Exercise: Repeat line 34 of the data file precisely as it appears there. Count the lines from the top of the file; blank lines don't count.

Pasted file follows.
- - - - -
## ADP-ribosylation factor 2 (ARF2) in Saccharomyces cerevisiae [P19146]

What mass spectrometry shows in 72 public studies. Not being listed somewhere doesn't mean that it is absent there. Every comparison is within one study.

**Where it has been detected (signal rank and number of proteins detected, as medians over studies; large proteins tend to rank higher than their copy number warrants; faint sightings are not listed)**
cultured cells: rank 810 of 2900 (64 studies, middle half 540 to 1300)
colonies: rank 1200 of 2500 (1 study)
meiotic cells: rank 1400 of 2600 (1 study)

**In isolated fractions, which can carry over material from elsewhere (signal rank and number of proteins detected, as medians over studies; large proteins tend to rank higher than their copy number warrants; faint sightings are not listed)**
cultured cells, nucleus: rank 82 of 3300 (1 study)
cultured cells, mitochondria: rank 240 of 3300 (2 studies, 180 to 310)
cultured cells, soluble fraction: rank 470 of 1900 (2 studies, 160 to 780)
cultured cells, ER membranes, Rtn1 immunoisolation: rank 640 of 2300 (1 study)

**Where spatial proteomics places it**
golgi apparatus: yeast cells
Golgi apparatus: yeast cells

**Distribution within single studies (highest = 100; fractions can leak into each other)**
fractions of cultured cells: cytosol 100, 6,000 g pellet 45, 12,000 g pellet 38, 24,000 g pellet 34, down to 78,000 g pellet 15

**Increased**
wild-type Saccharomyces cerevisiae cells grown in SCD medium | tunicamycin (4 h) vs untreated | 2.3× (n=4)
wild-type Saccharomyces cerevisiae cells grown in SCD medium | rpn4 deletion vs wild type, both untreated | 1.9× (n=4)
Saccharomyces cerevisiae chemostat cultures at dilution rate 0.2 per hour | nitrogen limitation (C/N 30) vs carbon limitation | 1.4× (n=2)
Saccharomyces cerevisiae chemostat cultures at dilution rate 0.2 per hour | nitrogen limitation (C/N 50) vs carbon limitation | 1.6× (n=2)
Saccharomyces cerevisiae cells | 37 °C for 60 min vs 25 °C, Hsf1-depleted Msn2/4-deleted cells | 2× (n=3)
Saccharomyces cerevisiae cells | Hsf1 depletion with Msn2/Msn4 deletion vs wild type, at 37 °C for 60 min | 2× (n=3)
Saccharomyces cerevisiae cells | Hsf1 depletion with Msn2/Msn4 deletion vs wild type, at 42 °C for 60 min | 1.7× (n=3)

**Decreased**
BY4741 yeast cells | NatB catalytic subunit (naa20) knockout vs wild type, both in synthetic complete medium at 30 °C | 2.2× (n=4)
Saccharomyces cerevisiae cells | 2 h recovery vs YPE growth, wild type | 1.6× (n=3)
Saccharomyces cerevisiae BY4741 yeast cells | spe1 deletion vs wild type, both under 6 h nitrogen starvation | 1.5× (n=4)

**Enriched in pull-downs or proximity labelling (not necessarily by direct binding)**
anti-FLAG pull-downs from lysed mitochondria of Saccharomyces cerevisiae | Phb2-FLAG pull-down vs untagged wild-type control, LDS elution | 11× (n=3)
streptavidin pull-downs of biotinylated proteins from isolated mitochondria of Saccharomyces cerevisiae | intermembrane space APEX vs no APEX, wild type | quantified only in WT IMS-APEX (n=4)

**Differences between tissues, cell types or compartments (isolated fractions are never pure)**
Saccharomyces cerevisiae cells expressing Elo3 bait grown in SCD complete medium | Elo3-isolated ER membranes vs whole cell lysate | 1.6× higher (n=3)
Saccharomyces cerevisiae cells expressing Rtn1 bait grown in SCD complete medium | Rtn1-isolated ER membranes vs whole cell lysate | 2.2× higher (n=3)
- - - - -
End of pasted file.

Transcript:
Saccharomyces cerevisiae cells expressing Rtn1 bait grown in SCD complete medium | Rtn1-isolated ER membranes vs whole cell lysate | 2.2× higher (n=3)